[DRBD-user] Resyncing over a slow link

Brian Marshall brian at netcents.com
Tue Nov 17 17:27:37 CET 2009


Hello,

Please pardon any mistakes, as I am relatively new to DRBD.
I've recently started to use DRBD to synchronize a 2TB volume over a
low-speed (10-14 megabit) wireless link to an offsite location. I
initialized the original volume using ocfs2 and drbd and copied to the
second volume using dd, so the data sets should have started out identical.
I installed the disks at the remote location and brought up the array in
active-active synchronous mode. Writes on either volume would show up
instantly and everything seemed to be alright, but I wanted to verify
that the data sets were actually in sync, so I did an invalidate-remote
from the local node and watched in horror as it tried to re-sync the
entire array. The operation was set to take 2-3 weeks, and everytime one
  or other node went down the operation started again from 0%!
Reading the mailing lists, it appeared that their was an assumption that
the disk was always the performance bottleneck, and the case of slow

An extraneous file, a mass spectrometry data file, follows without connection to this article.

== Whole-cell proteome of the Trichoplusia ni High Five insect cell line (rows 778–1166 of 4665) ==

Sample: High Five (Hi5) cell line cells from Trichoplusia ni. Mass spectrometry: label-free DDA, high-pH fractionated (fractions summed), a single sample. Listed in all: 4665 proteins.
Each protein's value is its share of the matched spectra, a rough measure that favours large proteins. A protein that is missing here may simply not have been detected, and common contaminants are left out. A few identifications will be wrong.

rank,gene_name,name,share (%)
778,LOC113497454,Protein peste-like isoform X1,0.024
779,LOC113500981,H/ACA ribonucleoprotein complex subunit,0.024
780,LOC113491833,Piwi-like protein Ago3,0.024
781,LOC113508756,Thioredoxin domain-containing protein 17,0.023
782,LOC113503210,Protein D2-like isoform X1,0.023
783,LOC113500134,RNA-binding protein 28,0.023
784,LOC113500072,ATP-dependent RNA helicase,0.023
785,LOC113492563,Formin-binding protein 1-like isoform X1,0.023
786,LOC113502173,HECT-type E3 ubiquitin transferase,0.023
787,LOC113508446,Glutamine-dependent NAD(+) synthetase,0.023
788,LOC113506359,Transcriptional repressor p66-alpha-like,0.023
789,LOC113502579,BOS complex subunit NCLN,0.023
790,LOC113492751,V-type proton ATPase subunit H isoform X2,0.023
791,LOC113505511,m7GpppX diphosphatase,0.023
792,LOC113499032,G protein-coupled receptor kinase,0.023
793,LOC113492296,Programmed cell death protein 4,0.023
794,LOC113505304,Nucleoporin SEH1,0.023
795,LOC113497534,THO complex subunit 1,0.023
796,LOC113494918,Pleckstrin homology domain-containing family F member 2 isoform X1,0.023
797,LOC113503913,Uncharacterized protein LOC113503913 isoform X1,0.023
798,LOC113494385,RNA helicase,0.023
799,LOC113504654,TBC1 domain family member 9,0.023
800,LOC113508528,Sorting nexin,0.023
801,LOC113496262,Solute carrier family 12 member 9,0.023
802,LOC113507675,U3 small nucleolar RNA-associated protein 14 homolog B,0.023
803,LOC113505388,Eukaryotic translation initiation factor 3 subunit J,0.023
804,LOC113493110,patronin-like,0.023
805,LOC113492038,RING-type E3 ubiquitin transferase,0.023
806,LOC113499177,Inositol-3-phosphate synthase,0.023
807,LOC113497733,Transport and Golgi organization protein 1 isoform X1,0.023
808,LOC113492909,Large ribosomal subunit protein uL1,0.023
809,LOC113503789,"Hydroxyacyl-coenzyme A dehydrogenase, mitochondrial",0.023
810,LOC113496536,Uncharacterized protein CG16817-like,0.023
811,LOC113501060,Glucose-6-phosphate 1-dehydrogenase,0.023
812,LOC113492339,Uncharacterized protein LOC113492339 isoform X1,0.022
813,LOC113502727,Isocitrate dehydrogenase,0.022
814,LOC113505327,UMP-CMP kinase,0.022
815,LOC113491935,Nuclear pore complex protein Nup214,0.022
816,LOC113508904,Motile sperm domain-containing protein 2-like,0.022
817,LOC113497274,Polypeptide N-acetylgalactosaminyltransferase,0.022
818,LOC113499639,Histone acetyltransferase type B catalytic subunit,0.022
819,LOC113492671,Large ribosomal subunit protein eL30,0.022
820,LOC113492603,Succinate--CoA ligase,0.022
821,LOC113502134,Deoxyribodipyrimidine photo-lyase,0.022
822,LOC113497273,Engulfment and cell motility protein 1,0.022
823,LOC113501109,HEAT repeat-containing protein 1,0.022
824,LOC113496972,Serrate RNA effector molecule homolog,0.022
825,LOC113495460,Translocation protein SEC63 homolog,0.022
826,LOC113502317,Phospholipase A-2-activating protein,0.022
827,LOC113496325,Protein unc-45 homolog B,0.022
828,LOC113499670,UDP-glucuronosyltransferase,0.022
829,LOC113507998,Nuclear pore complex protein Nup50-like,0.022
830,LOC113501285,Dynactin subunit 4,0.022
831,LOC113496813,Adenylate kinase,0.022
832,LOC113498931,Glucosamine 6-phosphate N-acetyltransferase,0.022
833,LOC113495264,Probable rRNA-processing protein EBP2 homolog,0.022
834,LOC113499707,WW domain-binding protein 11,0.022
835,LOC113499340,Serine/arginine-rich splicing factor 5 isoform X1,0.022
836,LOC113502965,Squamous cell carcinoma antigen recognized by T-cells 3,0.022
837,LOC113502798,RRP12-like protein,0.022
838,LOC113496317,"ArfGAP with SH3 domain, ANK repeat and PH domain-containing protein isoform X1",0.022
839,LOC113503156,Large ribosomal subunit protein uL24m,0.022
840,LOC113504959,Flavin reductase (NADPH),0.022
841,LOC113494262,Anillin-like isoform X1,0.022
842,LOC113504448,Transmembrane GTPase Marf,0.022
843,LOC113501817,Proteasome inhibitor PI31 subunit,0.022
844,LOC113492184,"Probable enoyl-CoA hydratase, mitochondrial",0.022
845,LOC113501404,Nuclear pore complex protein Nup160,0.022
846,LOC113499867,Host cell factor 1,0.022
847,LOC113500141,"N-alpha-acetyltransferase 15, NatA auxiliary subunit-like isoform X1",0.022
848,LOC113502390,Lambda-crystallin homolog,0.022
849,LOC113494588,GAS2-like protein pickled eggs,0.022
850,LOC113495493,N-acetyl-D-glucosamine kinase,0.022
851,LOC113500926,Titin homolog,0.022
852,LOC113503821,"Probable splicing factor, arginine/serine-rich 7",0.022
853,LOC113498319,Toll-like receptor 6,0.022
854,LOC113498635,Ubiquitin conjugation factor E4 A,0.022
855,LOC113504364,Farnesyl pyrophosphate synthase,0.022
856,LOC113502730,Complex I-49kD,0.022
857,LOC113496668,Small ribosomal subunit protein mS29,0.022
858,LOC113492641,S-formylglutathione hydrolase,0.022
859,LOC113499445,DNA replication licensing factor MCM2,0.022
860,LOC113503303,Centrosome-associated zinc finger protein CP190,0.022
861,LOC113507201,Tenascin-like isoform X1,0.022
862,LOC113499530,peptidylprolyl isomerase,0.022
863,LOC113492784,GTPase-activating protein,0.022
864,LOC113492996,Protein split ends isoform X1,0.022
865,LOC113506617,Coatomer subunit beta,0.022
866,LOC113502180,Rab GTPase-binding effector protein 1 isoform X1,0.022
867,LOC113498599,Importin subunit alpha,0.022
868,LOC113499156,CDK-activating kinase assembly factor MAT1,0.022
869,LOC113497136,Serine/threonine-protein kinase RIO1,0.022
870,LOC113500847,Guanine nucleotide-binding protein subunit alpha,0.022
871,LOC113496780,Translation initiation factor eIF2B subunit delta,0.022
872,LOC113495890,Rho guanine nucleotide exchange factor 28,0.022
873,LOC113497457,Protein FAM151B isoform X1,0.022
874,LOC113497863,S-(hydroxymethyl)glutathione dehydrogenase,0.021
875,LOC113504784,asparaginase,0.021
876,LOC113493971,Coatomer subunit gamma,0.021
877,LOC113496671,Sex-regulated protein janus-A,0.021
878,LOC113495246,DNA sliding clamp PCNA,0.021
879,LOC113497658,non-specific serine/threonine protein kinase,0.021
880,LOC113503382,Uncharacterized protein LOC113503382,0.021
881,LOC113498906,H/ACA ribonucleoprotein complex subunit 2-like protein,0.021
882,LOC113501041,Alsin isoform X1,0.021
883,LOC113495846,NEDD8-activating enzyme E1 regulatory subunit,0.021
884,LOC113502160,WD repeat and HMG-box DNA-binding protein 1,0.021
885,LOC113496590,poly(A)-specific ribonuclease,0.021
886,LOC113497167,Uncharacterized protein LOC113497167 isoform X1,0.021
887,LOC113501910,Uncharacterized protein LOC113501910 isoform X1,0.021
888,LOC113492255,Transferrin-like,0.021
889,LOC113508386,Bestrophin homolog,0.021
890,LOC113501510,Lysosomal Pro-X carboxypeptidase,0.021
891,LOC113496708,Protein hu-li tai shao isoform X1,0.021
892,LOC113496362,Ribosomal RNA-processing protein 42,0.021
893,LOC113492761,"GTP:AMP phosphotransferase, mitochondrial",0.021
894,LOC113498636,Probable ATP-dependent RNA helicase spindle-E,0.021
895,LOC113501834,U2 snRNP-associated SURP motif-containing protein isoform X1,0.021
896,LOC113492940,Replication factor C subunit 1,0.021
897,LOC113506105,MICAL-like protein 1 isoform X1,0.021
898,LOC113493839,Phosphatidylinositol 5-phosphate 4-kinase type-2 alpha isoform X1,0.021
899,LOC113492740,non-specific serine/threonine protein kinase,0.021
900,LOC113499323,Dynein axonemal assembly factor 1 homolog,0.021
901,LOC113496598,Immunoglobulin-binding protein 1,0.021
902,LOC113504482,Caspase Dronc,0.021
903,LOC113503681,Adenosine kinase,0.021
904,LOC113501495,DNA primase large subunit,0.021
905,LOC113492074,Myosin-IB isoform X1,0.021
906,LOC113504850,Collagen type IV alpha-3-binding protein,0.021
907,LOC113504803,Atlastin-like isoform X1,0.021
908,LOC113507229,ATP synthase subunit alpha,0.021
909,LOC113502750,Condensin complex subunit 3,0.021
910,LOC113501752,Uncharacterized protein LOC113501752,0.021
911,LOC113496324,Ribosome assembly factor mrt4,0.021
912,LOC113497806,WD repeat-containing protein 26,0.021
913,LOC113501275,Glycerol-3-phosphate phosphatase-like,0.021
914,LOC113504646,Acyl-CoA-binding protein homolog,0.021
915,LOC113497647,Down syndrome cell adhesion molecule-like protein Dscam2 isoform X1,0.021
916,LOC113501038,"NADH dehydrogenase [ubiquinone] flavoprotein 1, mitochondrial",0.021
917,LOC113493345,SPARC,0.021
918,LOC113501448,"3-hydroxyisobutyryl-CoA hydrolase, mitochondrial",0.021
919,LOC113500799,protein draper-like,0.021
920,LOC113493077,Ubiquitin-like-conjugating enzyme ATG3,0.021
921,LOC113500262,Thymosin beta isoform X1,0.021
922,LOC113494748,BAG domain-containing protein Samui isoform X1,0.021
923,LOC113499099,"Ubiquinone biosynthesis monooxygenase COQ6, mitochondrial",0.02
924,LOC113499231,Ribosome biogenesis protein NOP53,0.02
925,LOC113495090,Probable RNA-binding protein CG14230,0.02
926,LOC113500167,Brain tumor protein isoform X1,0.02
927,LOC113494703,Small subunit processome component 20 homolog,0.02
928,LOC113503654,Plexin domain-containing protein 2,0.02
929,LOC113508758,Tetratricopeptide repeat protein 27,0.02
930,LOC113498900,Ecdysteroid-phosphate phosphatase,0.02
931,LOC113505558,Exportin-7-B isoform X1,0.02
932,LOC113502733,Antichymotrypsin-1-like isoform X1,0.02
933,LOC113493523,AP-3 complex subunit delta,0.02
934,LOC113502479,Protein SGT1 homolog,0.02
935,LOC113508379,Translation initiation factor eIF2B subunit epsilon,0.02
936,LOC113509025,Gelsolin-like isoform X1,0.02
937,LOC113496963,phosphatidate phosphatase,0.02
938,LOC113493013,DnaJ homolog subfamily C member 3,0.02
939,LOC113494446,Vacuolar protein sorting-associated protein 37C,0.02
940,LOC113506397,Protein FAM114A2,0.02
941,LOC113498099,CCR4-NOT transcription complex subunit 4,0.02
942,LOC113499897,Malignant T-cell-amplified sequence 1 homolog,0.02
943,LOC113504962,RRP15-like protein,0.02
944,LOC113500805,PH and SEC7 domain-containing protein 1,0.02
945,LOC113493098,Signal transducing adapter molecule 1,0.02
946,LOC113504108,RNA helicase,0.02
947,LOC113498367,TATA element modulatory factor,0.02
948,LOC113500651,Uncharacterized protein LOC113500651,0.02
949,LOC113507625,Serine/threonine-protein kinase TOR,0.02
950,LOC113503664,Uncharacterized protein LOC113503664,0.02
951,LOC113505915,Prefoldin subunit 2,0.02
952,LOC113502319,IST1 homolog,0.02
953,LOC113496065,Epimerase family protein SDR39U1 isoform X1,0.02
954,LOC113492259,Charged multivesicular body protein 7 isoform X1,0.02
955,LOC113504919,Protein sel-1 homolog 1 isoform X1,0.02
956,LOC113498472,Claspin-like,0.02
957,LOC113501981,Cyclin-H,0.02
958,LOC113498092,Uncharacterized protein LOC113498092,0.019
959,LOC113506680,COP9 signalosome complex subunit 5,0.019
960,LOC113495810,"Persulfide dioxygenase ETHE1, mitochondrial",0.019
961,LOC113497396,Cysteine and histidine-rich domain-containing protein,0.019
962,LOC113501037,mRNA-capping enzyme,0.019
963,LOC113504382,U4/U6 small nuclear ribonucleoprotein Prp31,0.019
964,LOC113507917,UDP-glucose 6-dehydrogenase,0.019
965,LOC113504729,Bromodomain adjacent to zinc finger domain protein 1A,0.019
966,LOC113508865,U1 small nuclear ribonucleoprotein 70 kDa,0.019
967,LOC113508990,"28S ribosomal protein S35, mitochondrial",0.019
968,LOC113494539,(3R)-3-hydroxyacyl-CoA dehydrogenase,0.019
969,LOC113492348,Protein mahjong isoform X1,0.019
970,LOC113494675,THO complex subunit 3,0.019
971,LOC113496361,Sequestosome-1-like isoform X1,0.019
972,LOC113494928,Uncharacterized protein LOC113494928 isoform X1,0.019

links was not really considered by the developers.
Seeing as I contribute to reasonably large OSS projects, I am interested
in trying to add some functionality to DRBD to help people out in
situations similar to my own (as well as help with my own dilemma).
My question is this: is the code functionally separated to the point
that it would be possible to add a second code path for the
synchronization algorithm? I would be interested in adding support for
synchronizing devices using a binary diffing library like librsync to
trade CPU cycles for bandwidth.
Please let me know if this is theoretically possible given the current
architecture of DRBD, and if so, any starting tips you might be able to
think of. I couldn't find a developers guide, so I'll be jumping into
this cold. Also let me know if I'm being terribly naive in thinking that
there is some way I'll be able to implement something workable in less
that the 3 weeks it will take for the array to sync naturally.
Thanks!

    -Brian Marshall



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